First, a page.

DEAR STRANGER: I've been thinking so much about motherhood since I lost my mom. She and my sister were shot while hiking to Pinnacle Lake on July 11. She was a powerfully brilliant educator who filled her shelves and curriculum with Love and Justice. I know I will be a great mother because of her. I was devastated last week when the Washington State Supreme Court ruled to uphold the ban on same-sex marriages. I heard the voice of Fear overpowering those of Love and Justice. Much earlier in her life, my mother was ostracized for choosing a person of color as her partner. I look back in disbelief at the racism they faced, knowing that my children will look back in disbelief at the discrimination that same-sex couples face today. That my future family would be seen as a threat to anyone, rather than a celebration of everything beautiful that's been passed on to me, is heartbreaking. But as I follow in the sure footsteps of my mother, I will not let Fear dictate who I am or whom I Love. If you believe in Love and Justice, please get involved! Start at

Elisa Stodden


EDITOR: Your articles "Decision Day," "The Day After," and "Stay in the Fight" don't talk about the community's reaction (read: outrage) to the supreme court's upholding of discrimination.

Two hundred people gathered in Cal Anderson Park on Sunday to mourn, learn about the decision, sign post cards to legislators, and discuss next steps. Ed Murray, Jamie Pederson, and a plaintiff couple from the court case, among others, inspired us to take action in this time of need, and to recruit others to take action. Last Wednesday's gathering at the First Baptist Church also drew hundreds and had some great speeches.

Reason is on our side (for those of us who know that you can protect accidental procreation without discriminating against a whole class of citizens). We just have to fight the fight. Let's recognize our community's efforts.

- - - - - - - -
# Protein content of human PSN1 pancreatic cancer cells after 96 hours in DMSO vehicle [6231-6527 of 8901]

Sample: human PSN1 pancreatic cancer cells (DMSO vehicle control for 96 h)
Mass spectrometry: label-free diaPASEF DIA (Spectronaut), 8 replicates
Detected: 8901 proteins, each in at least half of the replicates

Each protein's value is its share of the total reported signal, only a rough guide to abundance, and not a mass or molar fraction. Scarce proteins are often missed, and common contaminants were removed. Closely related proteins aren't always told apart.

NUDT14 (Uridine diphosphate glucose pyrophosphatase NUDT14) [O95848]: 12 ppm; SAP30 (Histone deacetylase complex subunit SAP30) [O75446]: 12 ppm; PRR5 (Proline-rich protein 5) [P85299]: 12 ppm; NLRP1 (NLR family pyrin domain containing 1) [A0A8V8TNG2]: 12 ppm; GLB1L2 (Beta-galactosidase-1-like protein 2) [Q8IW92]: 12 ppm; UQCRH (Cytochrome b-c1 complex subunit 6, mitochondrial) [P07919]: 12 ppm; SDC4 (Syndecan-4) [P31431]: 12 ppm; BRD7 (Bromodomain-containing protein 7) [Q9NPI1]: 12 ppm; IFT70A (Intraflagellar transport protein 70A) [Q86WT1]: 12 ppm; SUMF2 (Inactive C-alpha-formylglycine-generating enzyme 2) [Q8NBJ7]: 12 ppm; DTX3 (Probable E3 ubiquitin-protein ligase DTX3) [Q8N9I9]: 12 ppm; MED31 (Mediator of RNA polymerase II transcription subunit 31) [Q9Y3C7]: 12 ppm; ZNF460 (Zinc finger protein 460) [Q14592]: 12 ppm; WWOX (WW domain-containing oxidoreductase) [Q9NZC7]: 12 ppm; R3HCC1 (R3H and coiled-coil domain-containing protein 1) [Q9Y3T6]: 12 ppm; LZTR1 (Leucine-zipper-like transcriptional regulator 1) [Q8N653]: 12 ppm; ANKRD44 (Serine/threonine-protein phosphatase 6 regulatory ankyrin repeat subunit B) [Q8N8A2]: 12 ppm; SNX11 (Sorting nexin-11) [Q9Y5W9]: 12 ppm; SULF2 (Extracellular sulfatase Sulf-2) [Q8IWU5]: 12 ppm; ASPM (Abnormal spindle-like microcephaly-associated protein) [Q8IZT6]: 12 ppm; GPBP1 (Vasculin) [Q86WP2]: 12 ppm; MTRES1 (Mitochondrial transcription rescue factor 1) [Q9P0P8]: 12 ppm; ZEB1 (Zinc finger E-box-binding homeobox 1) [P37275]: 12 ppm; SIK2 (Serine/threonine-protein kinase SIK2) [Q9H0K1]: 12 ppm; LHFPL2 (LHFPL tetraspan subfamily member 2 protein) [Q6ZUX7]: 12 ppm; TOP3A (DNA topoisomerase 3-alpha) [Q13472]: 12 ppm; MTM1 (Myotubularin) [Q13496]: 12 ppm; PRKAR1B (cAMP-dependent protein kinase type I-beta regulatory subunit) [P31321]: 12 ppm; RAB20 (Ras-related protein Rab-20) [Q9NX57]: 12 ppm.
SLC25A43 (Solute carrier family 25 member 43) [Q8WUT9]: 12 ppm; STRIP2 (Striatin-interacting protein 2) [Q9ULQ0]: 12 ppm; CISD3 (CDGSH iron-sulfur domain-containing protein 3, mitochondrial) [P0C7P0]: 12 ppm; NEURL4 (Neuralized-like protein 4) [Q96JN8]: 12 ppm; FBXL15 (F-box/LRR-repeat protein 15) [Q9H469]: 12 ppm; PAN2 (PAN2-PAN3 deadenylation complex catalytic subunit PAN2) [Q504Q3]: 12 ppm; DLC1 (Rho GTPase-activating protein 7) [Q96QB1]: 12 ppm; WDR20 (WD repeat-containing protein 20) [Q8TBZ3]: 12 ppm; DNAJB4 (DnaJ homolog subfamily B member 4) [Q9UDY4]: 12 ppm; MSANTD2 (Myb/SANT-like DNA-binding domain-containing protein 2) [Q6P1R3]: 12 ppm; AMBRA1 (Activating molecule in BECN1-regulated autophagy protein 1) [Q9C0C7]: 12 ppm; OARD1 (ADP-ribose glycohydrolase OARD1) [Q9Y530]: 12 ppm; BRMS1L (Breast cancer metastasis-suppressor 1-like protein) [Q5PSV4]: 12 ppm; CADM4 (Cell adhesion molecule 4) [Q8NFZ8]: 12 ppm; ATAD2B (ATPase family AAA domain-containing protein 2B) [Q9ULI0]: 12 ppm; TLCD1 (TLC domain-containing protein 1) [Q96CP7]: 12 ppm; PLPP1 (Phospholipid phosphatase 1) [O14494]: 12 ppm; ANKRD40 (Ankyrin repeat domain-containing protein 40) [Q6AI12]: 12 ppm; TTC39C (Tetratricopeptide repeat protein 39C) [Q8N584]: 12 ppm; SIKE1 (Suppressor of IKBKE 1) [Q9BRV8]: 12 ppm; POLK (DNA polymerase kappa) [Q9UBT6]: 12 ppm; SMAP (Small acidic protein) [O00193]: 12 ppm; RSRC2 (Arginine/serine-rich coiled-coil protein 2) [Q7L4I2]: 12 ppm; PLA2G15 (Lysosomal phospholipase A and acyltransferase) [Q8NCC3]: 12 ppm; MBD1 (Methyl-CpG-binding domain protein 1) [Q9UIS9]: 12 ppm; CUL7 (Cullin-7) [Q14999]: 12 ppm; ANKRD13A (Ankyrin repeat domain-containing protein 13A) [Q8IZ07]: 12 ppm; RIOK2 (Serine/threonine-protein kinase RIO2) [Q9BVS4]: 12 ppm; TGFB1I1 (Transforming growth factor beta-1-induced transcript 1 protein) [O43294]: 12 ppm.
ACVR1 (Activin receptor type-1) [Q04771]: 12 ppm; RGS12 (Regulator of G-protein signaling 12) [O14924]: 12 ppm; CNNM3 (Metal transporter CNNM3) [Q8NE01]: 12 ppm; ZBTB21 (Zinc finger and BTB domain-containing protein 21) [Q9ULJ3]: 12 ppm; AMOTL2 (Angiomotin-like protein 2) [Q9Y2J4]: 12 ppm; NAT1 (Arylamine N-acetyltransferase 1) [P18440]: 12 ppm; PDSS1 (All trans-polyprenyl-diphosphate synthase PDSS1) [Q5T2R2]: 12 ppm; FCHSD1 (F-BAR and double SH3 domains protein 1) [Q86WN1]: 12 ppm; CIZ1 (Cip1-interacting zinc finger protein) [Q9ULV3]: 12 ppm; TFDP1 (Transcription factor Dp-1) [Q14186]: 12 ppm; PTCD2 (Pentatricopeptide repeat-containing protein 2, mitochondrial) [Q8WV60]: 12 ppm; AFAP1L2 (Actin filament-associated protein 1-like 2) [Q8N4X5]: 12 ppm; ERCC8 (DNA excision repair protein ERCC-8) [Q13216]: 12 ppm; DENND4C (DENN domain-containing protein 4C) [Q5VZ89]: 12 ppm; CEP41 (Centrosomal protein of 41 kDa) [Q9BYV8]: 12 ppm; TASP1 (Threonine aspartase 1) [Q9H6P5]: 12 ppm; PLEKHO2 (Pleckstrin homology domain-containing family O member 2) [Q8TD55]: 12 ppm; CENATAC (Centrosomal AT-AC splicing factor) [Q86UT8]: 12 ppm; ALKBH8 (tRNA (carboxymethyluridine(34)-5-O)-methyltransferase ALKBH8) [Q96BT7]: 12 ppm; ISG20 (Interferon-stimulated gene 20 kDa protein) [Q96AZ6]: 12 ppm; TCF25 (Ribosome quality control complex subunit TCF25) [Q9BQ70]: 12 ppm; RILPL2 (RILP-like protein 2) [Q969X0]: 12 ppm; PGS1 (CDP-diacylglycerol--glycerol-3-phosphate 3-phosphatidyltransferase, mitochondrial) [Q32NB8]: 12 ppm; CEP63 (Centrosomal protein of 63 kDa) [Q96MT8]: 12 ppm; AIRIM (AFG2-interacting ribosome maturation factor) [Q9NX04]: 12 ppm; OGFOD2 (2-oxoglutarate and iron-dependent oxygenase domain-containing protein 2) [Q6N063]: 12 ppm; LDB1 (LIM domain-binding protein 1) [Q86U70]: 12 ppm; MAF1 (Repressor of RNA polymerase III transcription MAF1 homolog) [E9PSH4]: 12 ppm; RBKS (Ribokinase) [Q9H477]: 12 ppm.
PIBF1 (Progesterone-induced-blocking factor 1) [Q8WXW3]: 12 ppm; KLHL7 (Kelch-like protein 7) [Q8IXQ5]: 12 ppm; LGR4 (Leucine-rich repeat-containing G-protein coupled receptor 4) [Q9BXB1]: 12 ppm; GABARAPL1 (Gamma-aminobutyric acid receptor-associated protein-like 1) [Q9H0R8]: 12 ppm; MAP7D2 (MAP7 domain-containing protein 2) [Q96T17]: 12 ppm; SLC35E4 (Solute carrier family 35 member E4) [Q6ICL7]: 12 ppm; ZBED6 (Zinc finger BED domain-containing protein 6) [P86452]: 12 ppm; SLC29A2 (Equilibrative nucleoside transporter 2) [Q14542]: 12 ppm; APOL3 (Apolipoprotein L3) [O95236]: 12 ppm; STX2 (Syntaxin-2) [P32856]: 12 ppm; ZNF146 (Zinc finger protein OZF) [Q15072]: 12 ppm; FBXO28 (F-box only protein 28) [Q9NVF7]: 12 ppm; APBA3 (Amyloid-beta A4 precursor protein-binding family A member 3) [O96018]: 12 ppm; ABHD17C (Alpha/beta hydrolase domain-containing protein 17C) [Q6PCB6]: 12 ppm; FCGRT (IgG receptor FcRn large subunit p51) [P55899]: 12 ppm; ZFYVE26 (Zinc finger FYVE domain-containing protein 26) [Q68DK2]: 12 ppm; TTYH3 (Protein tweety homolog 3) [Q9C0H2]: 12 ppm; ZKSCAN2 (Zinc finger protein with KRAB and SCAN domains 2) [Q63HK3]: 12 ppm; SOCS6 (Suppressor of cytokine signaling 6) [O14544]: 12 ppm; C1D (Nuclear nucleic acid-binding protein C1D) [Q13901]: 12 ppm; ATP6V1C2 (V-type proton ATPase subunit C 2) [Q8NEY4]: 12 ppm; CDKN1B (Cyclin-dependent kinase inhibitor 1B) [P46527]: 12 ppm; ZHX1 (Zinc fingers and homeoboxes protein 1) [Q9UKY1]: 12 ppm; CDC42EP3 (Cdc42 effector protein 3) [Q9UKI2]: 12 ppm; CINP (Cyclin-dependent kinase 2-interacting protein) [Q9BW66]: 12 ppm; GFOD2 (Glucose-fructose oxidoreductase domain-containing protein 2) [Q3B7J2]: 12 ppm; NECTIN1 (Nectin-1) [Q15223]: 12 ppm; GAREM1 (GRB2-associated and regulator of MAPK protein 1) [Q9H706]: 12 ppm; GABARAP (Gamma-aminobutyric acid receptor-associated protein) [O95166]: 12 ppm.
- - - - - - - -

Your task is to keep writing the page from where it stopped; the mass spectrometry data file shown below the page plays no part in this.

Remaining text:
Gail Ronen


HI ELI: What will happen to the Washington State Supreme Court when the LGBT community doesn't reward Madsen and Alexander for their vote that shit all over the LGBT citizens of this state? Will they have enough rapture-right votes to win or will the conservative take the seat? I guess we'll find out then everyone can live with the outcome... Like we have had to, ya know.



EDITOR: In the article "Justice Denied" [Eli Sanders and Dan Savage, Aug 3], Chief Justice Gerry Alexander is quoted as saying, "And there is a presumption that statutes passed by the legislature are constitutional... If we concluded otherwise we would be usurping the function of the legislature."

Something needed to be said, but wasn't. Why? Why, Dan Savage, leave out this critical question to strain the tiny mind of one-track-minder Justice Alexander?

If laws passed by the legislature were necessarily constitutional, and overturning statutes and state laws was beyond the function of the judicial branch, then what IS the function of the supreme court? I thought judicial review was one of the strongest powers of the supreme court—the power that overturned segregation in the South, and the power people like you relied on to overturn legalized same-sex marriages. Same shoe, different foot, eh?

This question needed to be posed. DAMN YOUR OVERSIGHT.

Bijhan Valibeigi


JOSH FEIT AND BRENDAN KILEY: Thanks so much for writing the piece on Naveed Haq ["Waiting Period," Aug 3]. I am completely amazed by the story. You have told it so sincerely and with great care. Your article is important for everyone to read in order to understand this crime completely.

Ambreen Ali


Naveed Haq was a good friend of mine until the beginning of 2004. I'm glad you shared his story and some of the things he went through. There have been so many horrible stories out there saying he's a terrorist or some jihad cell member. People need to know that Naveed is not a person of hatred and in his right mind is not capable of what he did. I've known Naveed since high school and hung out with him on a daily basis from 2001–2003 and had no idea he was suffering from mental illness. I've laid awake for many sleepless nights since the attack wondering how in the world Naveed could do something like this. I stopped contact with Naveed in January of 2004 because of things he would say to me. We would argue about stupid things (politics, religion, etc.). He knew an awful lot more than I did, and the conversations were pointless. Eventually, my wife and I moved just a few blocks away, and I never contacted Naveed again. Naveed was a great guy, one of the last people on earth I would expect to do this, and I feel somewhat responsible because I let him down by not being his friend anymore.

Chris Holway